Sept 11 — Five Years Later: Is the War Won? September 12, 2006Posted by chuckwh in News and politics.
The occasional hysterical shrieks of the successors to Osama bin Laden notwithstanding, it seems to me that perhaps there really was no war to begin with, that Osama was nothing more than a criminal, and not the leader of the downtrodden Muslim masses he claimed to be.
The tragic events of 9/11 unleashed a massive reaction on the part of the Gore Administration, leading, first, to a swift and decisive military operation in Afghanistan resulting in Osama’s apparent death (we don’t have a body, but we haven’t heard from Osama in four years), then to a massive revitalization program aimed, first, at Afghanistan and the western provinces of Pakistan, and, later, the impoverished populations in other parts of the Middle East.
Gore’s risky Bill of Hope, which was designed as sort of a Marshall Plan for the Mideast, has resulted in new regimes and a new ally in Iraq, a Palestinian state, and an open city named Jerusalem, which is now governed by the Abrahamic Council, a Jewish, Muslim and Christian coalition of elected city officials who are at least staying out of the headlines.
The Bill of Hope was risky because it funnelled money through mostly Islamic channels, with strict guidelines on how the money should be spent. The risk was that the money would either fall into corrupt hands or be used to spread education Wahhabi-style, which was what helped lead some of bin Laden’s followers into his hands in the first place.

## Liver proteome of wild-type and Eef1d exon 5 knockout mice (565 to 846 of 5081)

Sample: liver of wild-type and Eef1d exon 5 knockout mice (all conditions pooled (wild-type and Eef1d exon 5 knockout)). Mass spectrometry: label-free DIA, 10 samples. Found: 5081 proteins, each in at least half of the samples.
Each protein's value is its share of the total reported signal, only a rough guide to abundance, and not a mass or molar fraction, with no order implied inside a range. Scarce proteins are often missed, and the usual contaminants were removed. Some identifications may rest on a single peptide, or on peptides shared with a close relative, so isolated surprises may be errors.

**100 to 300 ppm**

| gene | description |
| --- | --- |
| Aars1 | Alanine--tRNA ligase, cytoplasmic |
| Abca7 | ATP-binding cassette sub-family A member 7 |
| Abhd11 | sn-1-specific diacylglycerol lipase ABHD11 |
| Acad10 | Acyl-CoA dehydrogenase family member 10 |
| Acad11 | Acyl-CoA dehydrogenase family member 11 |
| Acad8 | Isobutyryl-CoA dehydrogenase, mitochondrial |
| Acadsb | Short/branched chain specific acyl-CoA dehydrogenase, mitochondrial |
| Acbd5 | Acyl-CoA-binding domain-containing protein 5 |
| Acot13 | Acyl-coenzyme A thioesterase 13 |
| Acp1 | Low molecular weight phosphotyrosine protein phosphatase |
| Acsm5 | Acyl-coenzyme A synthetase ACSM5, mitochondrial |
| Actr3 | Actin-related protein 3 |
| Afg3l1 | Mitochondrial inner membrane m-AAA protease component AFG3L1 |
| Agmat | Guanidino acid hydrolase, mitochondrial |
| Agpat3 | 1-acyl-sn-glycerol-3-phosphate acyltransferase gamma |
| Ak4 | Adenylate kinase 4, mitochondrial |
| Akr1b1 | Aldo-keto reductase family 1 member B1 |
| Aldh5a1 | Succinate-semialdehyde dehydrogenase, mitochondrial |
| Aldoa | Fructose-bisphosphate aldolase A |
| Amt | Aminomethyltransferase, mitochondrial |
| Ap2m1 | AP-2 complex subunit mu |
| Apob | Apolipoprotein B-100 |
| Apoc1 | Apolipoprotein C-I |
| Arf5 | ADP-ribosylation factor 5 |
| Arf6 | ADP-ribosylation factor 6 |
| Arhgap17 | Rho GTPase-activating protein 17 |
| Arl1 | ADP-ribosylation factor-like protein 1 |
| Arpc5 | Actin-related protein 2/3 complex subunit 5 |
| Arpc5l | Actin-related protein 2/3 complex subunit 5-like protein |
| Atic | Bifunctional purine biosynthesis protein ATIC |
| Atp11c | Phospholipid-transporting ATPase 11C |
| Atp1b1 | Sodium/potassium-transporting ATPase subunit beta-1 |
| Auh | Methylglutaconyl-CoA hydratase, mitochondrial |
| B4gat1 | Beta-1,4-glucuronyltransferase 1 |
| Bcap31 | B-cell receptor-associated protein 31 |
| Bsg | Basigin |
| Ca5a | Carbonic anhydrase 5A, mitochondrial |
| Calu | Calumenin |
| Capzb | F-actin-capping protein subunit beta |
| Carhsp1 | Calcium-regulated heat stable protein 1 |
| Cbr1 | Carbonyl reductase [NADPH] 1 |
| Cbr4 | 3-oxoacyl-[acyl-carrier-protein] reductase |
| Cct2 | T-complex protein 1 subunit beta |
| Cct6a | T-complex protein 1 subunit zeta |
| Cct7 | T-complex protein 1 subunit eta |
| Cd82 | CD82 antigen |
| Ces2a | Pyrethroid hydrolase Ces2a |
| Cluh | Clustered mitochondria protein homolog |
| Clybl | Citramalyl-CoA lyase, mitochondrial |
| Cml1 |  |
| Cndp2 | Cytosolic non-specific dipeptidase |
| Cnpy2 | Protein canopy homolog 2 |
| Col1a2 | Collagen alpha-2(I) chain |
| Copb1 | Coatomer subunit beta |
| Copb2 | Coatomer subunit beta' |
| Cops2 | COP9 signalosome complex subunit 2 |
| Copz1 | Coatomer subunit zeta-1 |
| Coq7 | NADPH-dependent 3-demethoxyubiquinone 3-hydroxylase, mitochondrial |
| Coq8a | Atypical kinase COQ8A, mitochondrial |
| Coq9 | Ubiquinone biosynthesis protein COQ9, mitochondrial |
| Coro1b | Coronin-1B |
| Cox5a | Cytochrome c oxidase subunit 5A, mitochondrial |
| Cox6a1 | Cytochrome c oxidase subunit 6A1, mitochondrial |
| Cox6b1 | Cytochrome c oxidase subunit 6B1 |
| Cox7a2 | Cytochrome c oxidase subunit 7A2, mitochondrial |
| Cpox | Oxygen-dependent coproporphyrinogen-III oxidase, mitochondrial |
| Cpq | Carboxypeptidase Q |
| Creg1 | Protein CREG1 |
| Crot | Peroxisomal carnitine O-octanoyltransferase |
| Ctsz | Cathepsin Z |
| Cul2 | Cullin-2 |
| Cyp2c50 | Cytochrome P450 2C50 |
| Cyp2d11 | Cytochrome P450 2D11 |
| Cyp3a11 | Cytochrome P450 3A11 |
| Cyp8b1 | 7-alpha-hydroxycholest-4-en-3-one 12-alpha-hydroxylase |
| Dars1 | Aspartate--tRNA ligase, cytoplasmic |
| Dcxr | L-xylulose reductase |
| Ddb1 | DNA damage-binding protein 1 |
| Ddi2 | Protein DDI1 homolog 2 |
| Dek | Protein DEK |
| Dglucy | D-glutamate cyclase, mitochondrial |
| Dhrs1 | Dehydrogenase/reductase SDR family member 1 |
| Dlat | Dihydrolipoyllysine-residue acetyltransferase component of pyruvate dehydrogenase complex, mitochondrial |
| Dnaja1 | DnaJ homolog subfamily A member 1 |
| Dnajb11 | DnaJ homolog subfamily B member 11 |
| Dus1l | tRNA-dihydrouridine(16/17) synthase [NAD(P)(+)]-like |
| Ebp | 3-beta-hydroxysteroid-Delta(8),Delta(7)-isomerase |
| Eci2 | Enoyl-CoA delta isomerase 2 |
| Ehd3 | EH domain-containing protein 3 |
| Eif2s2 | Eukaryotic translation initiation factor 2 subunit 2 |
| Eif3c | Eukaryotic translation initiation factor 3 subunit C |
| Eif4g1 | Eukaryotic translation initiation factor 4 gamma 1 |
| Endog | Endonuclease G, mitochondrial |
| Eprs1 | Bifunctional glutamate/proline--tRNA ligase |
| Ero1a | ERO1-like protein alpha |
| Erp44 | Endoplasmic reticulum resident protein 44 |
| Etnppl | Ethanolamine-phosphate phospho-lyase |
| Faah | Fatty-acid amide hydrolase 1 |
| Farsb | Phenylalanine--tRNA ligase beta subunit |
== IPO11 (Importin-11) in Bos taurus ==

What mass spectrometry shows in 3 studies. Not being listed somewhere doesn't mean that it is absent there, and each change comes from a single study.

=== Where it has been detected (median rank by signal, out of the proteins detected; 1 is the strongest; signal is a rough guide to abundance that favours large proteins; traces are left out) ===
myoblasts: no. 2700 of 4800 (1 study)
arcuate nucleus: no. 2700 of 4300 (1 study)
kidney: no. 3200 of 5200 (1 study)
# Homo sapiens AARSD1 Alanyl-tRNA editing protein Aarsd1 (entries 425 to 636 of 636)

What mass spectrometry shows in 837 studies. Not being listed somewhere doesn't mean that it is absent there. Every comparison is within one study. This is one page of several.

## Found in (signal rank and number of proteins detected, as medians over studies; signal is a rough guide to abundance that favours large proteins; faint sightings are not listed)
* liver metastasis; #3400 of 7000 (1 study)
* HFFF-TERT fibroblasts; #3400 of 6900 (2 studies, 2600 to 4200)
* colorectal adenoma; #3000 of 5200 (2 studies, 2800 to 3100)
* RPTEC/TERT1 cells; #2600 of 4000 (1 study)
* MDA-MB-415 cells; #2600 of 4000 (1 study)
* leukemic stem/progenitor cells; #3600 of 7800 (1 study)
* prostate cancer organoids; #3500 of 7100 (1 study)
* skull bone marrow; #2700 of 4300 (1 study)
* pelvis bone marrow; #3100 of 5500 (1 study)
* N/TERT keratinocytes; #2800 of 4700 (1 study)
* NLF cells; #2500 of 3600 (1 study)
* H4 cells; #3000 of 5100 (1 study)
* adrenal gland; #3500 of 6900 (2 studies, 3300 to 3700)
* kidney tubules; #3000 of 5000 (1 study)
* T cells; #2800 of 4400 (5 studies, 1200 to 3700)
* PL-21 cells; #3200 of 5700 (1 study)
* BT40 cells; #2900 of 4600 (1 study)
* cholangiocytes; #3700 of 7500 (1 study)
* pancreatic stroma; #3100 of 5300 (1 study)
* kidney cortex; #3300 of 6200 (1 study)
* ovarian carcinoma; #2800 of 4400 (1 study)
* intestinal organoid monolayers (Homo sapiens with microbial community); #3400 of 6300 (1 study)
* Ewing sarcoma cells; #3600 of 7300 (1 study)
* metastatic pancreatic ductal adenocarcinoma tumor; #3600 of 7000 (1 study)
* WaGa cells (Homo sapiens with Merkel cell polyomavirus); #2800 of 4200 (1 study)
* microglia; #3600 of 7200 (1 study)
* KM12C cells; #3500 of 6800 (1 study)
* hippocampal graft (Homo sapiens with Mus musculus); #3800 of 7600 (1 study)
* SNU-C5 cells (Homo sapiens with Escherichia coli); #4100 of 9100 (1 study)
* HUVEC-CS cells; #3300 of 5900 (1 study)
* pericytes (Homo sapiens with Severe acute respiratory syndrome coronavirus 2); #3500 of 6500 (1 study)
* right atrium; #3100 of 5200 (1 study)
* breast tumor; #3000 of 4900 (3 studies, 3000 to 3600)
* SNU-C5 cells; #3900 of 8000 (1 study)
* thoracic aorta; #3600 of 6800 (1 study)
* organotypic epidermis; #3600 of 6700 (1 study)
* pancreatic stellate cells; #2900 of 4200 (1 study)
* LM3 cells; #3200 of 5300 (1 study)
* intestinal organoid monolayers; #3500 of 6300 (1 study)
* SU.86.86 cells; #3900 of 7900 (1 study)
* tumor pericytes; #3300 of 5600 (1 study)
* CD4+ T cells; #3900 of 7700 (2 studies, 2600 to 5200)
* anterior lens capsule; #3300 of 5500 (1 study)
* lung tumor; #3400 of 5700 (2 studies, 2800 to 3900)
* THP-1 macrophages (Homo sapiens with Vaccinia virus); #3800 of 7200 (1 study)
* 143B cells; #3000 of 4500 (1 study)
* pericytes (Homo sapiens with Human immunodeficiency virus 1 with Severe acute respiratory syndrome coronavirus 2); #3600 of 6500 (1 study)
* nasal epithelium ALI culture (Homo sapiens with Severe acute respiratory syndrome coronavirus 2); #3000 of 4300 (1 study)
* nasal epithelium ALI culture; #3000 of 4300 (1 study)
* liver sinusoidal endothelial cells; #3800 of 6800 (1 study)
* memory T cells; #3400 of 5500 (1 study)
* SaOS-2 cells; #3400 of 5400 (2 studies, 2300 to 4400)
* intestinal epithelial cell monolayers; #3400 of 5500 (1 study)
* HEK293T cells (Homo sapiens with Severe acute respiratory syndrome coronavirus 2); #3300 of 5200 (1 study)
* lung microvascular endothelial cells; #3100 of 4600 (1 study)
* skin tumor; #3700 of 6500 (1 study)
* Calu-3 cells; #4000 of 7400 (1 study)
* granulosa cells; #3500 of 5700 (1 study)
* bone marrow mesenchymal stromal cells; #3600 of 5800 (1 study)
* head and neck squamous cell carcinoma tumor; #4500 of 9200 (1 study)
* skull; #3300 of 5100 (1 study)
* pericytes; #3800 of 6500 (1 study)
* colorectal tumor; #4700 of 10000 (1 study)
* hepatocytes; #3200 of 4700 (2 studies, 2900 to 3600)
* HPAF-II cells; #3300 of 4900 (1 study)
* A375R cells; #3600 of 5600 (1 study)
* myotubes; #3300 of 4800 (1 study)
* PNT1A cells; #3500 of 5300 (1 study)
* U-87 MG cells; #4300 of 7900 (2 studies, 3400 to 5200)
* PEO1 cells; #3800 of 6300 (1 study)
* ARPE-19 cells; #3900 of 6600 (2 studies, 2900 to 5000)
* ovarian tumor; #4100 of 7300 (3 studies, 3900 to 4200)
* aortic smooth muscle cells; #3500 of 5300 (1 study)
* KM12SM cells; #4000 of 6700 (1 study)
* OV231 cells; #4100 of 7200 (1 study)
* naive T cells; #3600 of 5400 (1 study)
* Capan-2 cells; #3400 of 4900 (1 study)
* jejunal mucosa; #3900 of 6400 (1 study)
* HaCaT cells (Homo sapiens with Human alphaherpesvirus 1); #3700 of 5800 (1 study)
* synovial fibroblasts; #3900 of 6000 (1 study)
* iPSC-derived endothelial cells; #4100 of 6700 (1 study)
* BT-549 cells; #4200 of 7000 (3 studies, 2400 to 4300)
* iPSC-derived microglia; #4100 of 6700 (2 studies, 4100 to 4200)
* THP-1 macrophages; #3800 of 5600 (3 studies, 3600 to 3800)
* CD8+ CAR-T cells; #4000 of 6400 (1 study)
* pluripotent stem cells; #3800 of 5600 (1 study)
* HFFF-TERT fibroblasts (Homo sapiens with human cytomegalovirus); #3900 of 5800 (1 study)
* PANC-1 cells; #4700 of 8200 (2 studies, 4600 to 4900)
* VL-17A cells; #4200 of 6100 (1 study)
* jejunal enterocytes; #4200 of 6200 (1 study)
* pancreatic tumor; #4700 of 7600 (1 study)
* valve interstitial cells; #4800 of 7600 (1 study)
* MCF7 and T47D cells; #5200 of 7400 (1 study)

Now that the program seems to be a success (Afghanistan, led by the rapid growth of Lashkar Gah in Hemand province, is crawling out of its once-constant position near the top of world poverty levels, and Iraq and Palestine are investor darlings), one wonders if the war is over.
True, there have been a few isolated attacks attributed to Al Queda in the world, but not since late 2004.
As I wind up my vacation in Oregon it’s nice to contemplate that 9-11, as awful as it was, wasn’t the beginning of a war like so many of us had assumed. And that, if it was, the right way to attack the enemy was to cut out the core of what caused it in the first place. Much of that has been accomplished, even if there is some work to be done.